Husdyr- og akvakulturvitenskap
Innovative approaches in examining plant-based aquafeed ingredients
Ane Gro Siri Skjelfjord
This project aims to combine knowledge and resources to optimize the nutritional value of alternative fish feed ingredients and improve ingredient selection with the use of advanced technology, through strengthened collaboration between universities in Canada and Norway by combining access to a variety of plantbased feed ingredients and sophisticated laboratory facilities while sharing subject-matter expertise.
Prosjektleder: Margareth ØverlandWe propose a research project that will take a three-tiered approach in examining and addressing current perplexities in aquaculture nutrition.
Many studies have been conducted to determine the effect of plant-based feed ingredients on salmonid fish.
Because these studies vary in methodology, it is difficult to compare results. We will perform a meta-analysis of six plant-based feed ingredients commonly fed to salmonid fish, standardizing growth results so trials may be compared with one another. Using this approach, we will determine the effect of increasing the inclusion levels of each of the ingredients on the growth of salmonids.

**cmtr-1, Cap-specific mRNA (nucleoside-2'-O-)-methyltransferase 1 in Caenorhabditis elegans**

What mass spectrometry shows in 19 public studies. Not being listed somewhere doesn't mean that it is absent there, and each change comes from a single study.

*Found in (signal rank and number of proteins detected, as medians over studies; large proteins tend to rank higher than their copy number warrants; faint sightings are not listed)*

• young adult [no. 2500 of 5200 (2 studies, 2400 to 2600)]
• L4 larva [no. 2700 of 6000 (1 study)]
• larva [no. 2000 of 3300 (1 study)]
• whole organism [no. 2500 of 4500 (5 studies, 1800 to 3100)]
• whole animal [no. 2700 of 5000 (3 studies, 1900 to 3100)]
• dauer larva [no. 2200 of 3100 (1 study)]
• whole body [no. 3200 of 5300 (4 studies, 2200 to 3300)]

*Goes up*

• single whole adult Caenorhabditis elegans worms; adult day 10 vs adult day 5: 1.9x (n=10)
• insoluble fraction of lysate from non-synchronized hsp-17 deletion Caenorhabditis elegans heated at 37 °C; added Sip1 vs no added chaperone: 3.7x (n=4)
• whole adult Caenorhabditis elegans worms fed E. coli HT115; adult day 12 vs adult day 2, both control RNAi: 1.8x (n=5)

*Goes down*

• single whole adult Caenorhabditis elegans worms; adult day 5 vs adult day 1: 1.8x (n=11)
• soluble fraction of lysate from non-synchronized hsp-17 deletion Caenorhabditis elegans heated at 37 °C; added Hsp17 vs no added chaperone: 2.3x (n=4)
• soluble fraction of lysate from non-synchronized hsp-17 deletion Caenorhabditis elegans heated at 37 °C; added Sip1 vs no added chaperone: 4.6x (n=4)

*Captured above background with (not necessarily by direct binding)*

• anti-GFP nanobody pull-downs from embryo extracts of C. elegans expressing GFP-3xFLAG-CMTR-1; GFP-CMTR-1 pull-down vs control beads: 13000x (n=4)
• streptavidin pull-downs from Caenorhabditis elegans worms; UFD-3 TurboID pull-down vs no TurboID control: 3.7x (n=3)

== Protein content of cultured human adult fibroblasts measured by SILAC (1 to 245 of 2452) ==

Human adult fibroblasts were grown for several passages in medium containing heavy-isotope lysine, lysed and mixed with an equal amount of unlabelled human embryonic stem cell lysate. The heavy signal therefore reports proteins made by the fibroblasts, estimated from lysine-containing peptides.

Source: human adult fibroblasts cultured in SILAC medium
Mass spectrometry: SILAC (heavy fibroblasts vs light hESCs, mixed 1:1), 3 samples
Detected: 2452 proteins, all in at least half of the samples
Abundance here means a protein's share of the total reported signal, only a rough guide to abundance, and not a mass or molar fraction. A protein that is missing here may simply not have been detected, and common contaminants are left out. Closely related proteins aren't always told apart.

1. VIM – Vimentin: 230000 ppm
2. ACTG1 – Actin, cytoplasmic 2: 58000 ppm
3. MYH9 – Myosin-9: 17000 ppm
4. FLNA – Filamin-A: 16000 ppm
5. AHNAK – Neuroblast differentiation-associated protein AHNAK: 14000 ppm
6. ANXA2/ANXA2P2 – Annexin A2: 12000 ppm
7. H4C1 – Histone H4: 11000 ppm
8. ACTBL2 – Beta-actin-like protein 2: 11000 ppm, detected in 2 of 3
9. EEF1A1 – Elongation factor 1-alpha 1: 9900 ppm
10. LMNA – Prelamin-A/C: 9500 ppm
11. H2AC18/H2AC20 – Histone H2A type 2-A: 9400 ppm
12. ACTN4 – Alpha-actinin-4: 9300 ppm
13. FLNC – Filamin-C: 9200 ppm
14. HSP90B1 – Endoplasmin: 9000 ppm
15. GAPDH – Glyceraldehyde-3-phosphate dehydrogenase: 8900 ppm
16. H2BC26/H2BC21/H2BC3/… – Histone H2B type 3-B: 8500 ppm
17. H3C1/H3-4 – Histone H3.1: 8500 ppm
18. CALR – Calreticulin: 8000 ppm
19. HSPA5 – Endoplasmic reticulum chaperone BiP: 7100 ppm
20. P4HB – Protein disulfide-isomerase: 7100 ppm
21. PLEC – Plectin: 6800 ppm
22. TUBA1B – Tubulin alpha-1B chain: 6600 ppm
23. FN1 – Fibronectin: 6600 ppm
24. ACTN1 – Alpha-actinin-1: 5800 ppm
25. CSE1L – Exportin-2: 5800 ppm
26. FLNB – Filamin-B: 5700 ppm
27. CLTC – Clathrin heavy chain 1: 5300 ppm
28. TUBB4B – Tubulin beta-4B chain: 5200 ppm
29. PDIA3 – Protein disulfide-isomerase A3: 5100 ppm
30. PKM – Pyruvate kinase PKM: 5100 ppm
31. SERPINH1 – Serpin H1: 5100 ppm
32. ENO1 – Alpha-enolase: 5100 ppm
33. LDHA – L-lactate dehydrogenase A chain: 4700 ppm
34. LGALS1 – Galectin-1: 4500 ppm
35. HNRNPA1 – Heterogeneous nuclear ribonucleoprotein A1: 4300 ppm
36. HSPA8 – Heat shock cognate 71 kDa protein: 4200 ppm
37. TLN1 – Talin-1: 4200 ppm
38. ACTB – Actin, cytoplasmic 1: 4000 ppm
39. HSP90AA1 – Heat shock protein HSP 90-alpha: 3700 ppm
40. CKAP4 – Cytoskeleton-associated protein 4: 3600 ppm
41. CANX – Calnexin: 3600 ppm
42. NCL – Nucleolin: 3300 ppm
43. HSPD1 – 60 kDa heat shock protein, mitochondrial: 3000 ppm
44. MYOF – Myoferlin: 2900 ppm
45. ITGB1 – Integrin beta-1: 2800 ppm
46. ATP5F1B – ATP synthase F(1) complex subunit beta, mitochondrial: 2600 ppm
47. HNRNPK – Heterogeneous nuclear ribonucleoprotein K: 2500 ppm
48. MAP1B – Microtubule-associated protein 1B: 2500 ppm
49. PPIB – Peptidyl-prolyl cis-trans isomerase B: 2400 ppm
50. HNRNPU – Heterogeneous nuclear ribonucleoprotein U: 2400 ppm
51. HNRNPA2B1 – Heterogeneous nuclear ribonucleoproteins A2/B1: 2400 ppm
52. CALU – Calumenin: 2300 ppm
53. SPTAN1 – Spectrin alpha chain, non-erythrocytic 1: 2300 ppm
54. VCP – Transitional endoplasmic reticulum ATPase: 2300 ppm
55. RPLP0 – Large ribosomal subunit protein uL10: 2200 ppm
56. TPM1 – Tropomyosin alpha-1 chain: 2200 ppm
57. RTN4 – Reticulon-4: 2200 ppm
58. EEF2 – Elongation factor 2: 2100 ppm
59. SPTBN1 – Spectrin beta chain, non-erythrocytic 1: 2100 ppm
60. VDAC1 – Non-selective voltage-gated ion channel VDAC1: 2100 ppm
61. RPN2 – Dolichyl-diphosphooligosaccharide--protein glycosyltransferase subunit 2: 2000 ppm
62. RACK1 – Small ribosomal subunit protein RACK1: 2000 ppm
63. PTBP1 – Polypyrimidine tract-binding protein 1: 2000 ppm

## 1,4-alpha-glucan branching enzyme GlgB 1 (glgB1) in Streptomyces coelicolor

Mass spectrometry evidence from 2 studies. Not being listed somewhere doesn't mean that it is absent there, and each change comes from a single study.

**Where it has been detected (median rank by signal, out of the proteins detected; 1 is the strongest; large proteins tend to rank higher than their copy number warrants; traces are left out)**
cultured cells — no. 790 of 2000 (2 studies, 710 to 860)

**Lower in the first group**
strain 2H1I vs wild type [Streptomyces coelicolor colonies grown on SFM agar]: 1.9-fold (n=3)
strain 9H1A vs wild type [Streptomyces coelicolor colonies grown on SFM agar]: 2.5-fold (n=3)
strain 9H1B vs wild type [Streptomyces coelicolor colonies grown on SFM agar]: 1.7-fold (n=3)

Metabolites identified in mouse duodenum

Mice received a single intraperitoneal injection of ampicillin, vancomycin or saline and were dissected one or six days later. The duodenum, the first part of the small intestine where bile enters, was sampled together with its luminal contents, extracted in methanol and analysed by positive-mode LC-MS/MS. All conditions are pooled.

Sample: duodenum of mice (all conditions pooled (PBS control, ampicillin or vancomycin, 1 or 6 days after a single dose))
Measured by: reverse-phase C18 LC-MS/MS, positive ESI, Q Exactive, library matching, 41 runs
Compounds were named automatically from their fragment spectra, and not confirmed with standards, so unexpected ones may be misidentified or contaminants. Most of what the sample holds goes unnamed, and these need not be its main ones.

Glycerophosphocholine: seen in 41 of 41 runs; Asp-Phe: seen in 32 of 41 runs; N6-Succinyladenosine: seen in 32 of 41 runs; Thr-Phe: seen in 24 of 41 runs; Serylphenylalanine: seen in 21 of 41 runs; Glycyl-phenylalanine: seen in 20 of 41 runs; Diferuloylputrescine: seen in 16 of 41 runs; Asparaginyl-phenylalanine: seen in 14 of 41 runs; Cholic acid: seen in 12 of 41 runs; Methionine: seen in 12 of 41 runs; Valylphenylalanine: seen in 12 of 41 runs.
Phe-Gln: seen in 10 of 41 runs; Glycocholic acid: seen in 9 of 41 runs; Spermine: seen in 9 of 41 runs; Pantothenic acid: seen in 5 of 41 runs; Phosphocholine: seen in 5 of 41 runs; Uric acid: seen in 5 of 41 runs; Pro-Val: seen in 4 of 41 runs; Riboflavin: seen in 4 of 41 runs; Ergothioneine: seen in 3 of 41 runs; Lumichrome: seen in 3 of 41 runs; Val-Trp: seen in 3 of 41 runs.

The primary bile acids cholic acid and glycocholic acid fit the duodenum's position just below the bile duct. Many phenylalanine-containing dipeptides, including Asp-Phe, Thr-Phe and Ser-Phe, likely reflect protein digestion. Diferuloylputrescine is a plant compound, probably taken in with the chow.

Saponins are known to be culprit antinutrients when present in salmonid feeds. They have been shown to negatively affect growth and nutrient digestibility. It has been deduced that the feeding of saponins must be reduced, either through ingredient processing to remove them or through low dietary inclusion levels of saponin containing ingredients. We will conduct a digestibility trial and a growth study in rainbow trout to determine if the negative effect of dietary saponins can be impacted by an anti-foaming agent used in the human food industry to counteract saponins during food preparation or tannin extract, as tannins have been shown to complex with saponins. Structural equation modeling between ingredient and diet chemical compositions and experimental results will be performed.
The Canadian Light Source (CLS) is a third generation synchrotron facility capable of infrared spectromicroscopy that has been used for biochemical analysis of feedstuffs such as wheat, oat and barley. It may prove a useful screening tool in the study of antinutrients in plant-based feed ingredients. We will conduct synchrotron research at the CLS to examine aquafeed ingredients exposed to various methods of processing and the impact such methods have on their antinutrient composition, focusing specifically on their saponin content.
Oppdatert: 09.05.12Utskriftsvennlig versjon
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